Remembering Our Dear Friend

From around the time of his retirement in 2005 to his passing in 2018, Neil Richards made the University of Saskatchewan Archives and Special Collections his home away from home. He had chosen to spend his retirement years doing what he loved: collecting rare or locally relevant materials related to LGBT+ lifestyles. Every morning he would enter with his distinctive shuffling step. A few jokes, a cheeky grin, a cup of coffee, and then he would settle down at his desk and begin a day of catching up on the latest in Queer news and chasing down the unique treasures that sang to his collector’s heart. These treasures would arrive in stacks of enticing packages, colorfully stamped. But Neil would always wait to open them until the afternoon — he enjoyed the anticipation. His desk was always piled high with these treasures–everything from sardonically witty postcards to comic books to a handwritten letter by iconic lesbian author Radcliffe Hall. Often, on my journeys back and forth across the archives, he would excitedly gesture me over, show me his latest E-Bay find, explain to me the fascinating history of the unassuming lavender pamphlet he held in a hand that had leafed through books by the thousands. His hands seemed to have an intelligence to them, as though he was able to gauge the value of anything he picked up just by touch. The joy Neil found in hunting down something rare, something unique, something one-of-a-kind was always present and often contagious. He inspired me to begin my own collections, showed me that collecting was not just about accumulating but about sharing, learning, and loving.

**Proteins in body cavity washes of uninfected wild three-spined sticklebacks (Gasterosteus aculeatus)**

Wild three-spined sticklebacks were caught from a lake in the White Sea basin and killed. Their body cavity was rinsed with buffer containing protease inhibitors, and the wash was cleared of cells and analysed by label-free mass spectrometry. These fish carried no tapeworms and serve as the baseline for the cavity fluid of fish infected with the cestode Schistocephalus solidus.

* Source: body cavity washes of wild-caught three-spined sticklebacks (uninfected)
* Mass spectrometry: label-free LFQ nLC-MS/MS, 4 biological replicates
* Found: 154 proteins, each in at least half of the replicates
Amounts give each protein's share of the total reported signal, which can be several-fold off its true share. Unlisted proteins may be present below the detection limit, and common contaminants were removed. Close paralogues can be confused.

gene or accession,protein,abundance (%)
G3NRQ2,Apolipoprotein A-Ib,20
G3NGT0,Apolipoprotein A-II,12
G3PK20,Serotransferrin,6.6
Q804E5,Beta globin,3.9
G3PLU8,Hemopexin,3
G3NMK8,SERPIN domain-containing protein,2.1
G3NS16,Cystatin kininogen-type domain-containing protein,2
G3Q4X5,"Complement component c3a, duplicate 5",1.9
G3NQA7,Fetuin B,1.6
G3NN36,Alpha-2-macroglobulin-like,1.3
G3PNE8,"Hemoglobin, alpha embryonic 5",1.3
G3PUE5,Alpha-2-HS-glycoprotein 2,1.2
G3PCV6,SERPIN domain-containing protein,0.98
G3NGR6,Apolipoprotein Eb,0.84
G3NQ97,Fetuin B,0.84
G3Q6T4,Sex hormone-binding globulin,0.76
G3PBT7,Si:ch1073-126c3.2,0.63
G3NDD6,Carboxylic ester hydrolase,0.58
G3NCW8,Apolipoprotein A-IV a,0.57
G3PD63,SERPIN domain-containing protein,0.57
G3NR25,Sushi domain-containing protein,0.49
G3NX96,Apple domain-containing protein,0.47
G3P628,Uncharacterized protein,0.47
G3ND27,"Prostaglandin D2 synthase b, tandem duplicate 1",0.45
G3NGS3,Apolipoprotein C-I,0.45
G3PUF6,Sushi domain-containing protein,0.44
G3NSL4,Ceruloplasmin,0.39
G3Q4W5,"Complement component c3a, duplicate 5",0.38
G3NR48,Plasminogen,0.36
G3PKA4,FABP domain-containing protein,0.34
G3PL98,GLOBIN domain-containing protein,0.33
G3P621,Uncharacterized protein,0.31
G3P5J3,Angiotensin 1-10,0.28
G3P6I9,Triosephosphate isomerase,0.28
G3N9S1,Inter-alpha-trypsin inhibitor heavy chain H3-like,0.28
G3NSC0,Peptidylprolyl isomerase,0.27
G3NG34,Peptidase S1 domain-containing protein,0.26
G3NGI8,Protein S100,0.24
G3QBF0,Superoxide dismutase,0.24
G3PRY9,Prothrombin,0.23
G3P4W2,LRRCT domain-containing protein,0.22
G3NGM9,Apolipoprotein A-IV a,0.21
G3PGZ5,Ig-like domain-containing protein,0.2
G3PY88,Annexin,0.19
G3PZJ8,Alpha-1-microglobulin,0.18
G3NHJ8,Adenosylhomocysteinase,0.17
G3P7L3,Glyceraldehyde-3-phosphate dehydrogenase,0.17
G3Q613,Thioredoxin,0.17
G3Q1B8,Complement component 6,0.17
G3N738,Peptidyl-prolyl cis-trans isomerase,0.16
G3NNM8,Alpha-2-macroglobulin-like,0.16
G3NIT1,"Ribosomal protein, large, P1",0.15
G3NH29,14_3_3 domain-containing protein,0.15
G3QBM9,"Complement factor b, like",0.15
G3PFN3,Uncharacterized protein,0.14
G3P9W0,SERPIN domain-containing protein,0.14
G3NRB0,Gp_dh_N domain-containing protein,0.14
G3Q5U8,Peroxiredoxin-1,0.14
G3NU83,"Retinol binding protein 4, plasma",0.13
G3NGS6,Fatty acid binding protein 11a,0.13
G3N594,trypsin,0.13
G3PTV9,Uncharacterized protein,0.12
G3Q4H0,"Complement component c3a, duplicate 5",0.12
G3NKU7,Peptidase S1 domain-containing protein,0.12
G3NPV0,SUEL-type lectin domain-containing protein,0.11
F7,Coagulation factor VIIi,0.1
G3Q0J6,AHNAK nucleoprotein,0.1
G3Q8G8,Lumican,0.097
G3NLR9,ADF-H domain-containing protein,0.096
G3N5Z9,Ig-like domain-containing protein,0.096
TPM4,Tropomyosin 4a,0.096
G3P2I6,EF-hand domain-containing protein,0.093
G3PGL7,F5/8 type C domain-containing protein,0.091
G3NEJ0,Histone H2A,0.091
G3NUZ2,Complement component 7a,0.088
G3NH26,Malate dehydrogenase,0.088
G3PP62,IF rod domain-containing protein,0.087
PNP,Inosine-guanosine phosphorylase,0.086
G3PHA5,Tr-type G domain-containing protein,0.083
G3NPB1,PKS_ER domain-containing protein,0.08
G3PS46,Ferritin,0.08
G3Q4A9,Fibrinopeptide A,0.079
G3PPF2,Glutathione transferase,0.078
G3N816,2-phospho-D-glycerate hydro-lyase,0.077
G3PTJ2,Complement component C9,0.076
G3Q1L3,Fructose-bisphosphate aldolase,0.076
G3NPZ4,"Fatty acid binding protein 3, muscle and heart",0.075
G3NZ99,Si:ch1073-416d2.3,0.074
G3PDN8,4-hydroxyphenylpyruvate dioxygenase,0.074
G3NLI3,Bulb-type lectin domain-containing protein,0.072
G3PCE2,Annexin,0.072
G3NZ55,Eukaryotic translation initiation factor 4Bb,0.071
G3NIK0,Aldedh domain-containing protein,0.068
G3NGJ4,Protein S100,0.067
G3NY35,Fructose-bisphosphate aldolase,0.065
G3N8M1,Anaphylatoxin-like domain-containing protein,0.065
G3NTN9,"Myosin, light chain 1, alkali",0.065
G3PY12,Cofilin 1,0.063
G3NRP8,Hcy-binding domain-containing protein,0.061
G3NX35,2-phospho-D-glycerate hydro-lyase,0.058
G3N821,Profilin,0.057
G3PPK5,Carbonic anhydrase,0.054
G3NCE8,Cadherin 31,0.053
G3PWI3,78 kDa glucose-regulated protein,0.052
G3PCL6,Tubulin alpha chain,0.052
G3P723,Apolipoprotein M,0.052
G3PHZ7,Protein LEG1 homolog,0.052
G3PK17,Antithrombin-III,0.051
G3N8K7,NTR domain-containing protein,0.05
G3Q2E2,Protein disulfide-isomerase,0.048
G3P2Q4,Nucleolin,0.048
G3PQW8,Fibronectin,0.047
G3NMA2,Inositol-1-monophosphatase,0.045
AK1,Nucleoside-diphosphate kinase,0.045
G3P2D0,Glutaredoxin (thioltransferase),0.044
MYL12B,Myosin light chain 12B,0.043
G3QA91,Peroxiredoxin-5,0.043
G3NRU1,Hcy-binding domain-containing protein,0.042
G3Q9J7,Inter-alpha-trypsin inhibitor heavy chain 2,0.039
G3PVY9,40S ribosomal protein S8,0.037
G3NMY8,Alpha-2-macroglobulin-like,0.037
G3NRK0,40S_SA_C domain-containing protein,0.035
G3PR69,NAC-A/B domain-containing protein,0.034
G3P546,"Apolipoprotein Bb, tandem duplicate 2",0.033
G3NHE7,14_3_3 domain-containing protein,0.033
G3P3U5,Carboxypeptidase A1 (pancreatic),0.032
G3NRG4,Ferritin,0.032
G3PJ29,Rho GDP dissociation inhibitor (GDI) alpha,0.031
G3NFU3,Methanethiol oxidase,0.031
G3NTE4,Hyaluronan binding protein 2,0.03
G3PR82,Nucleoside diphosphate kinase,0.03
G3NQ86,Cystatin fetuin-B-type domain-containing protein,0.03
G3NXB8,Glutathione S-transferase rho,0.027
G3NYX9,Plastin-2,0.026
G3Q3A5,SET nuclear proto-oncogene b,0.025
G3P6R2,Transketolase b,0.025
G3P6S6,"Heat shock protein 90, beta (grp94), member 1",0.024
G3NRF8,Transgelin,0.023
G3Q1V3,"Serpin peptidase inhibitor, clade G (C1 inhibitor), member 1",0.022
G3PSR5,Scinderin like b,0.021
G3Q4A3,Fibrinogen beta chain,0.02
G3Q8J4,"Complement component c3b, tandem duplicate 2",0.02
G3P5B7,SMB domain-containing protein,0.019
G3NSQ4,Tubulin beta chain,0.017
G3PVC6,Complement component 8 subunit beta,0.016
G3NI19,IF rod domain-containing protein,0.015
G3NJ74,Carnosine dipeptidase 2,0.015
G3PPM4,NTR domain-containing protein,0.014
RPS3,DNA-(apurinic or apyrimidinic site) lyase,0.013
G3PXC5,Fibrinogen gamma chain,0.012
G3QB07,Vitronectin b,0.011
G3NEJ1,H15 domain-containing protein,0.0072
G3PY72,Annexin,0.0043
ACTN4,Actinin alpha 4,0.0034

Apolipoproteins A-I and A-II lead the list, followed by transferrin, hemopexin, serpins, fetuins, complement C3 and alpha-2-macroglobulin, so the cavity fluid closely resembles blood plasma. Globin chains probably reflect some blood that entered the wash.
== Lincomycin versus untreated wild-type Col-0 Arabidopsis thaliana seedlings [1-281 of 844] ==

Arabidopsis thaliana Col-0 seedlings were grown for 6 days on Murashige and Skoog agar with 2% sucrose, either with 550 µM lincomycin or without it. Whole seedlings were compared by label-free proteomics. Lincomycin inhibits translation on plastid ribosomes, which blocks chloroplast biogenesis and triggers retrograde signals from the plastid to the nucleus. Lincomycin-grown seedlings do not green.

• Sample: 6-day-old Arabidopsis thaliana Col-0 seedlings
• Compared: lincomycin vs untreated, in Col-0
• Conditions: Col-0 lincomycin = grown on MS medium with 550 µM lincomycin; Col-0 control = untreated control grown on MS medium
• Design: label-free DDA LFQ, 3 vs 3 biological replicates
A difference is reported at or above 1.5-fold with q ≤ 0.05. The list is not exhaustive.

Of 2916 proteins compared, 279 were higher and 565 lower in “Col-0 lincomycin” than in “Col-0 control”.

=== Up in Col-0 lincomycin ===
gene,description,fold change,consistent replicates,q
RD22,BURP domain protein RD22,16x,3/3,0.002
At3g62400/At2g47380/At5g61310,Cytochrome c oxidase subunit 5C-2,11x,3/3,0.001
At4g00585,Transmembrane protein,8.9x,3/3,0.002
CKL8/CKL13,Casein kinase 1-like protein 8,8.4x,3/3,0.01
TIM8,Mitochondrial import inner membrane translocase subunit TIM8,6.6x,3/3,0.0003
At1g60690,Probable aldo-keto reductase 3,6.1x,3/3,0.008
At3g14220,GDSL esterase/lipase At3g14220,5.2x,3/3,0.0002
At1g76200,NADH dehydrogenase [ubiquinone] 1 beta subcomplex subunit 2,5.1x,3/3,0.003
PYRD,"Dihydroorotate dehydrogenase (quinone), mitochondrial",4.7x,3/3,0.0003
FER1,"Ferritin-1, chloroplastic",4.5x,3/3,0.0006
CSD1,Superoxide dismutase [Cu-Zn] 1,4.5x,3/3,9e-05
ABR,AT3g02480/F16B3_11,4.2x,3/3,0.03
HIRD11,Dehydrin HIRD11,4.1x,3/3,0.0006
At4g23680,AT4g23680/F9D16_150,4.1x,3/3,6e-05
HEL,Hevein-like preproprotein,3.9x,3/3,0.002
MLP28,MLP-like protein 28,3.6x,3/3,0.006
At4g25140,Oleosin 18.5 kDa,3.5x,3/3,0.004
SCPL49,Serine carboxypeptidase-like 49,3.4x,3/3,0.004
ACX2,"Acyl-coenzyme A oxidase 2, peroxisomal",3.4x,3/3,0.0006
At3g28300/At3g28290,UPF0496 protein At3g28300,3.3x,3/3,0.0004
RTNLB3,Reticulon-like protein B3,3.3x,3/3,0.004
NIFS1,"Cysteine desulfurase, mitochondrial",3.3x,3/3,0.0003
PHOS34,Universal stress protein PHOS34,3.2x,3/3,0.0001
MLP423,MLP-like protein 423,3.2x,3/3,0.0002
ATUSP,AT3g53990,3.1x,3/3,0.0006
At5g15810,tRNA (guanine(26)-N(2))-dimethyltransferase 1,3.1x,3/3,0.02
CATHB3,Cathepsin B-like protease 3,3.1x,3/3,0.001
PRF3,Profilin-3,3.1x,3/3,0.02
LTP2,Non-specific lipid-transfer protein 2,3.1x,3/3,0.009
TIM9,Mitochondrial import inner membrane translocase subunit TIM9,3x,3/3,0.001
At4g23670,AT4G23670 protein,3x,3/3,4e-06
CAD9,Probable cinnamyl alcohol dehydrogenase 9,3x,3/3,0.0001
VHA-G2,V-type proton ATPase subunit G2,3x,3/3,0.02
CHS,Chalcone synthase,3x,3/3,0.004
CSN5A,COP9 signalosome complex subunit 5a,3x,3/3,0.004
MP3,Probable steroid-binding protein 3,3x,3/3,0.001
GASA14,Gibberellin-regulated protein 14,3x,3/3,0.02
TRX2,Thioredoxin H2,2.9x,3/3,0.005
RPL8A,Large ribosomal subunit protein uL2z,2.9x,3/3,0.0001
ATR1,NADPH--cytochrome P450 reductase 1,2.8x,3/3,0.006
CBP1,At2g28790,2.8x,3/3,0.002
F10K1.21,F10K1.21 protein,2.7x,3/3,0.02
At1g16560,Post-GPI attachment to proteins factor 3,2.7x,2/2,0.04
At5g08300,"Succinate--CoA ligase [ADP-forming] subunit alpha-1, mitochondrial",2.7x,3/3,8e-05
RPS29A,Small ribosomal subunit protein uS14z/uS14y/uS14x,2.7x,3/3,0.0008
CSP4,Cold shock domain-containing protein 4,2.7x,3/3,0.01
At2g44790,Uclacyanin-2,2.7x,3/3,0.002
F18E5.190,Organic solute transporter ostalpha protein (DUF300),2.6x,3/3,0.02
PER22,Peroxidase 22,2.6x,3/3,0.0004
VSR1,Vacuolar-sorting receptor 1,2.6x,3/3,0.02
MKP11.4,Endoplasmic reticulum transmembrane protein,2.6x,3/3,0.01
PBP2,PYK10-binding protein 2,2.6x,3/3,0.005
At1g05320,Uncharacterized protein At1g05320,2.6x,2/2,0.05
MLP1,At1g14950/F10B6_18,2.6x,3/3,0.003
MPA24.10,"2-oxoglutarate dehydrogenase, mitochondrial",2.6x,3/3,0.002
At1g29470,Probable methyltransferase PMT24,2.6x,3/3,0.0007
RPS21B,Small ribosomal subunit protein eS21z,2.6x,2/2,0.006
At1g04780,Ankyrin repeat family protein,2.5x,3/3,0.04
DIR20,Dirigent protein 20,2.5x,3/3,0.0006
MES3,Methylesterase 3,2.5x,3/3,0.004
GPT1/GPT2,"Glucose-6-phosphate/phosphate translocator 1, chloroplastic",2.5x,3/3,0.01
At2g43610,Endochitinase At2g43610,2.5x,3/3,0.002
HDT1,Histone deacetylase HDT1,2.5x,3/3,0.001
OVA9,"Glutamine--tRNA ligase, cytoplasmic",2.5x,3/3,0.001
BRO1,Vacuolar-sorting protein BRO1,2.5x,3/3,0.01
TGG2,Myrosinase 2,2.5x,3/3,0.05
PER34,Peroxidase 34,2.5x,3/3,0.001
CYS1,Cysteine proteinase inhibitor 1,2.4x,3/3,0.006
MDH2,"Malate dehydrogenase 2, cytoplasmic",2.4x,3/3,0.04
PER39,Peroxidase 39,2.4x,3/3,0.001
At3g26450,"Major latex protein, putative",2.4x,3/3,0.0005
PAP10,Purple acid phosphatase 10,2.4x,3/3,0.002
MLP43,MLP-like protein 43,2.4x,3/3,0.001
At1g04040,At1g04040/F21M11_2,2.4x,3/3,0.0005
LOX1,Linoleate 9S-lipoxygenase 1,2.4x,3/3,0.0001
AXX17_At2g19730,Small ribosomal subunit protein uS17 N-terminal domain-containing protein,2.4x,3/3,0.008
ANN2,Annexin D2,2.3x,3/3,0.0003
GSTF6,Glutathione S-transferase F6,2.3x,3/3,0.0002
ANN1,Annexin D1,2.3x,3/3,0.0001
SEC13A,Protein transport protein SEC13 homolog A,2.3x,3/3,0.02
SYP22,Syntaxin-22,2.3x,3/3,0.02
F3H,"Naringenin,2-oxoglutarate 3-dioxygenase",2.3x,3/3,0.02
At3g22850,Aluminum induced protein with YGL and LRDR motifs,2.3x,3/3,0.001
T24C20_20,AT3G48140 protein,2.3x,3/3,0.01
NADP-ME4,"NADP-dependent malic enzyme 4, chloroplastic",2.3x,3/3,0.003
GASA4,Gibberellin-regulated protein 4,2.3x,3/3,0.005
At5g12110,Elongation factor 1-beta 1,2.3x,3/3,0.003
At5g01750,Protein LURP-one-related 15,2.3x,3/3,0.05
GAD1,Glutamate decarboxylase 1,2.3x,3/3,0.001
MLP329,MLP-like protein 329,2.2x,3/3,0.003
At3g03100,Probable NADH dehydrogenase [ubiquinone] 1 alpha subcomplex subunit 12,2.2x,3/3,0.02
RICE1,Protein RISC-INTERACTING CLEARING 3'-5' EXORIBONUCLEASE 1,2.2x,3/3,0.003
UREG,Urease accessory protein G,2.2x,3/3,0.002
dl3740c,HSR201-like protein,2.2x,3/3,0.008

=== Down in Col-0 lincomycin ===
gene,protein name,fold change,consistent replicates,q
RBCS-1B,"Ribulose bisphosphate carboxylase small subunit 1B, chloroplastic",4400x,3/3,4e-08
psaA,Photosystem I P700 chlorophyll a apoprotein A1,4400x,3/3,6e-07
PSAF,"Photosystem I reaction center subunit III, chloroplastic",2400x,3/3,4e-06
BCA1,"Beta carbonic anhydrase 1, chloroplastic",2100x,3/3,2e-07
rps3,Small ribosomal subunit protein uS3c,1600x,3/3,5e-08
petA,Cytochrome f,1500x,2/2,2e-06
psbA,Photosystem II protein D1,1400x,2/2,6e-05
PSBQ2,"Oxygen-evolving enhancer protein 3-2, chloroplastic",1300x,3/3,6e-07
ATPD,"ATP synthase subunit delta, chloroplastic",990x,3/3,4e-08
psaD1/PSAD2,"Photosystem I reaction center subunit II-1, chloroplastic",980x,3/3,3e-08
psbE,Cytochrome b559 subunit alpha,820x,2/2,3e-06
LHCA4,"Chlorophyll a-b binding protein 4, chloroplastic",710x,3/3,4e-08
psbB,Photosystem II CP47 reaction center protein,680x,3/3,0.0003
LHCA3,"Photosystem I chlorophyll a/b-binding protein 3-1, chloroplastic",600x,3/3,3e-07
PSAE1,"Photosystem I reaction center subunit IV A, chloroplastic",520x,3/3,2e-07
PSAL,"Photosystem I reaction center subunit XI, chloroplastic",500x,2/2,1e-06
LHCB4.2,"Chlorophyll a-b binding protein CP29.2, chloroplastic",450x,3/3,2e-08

The Neil Richards Collection of Sexual and Gender Diversity, and all of Neil’s collection work was very much a labour of love, and in this post, I would like to share with you some of that work. Over the past thirteen years, numerous exhibitions, digital displays, blog posts and articles have been created around Neil’s collections. What follows is a (not nearly comprehensive) list of links to some of these byproducts of Neil’s devoted collecting work.

Digital Resources: 

Blog Posts and Articles:

In the News: 

Exhibitions and Events: 

One thought on “Remembering Our Dear Friend

  1. Melva Armstrong

    What a wonderful article, so beautifully written and describes Neil perfectly. I can just see him there at his desk doing the things he absolutely loved to do. I was saddened to hear of his sudden death and I send my deepest sympathies to everyone at UofS Library. He will be dearly missed. I just love this photo of him, it captures his true essence with that cheeky grin full of love and a great big heart of gold. I’ve known Neil since 1975 or thereabouts. I know his spirit lives on with all of us and I’m glad he was part of my life journey. Thank you for writing such a terrific article.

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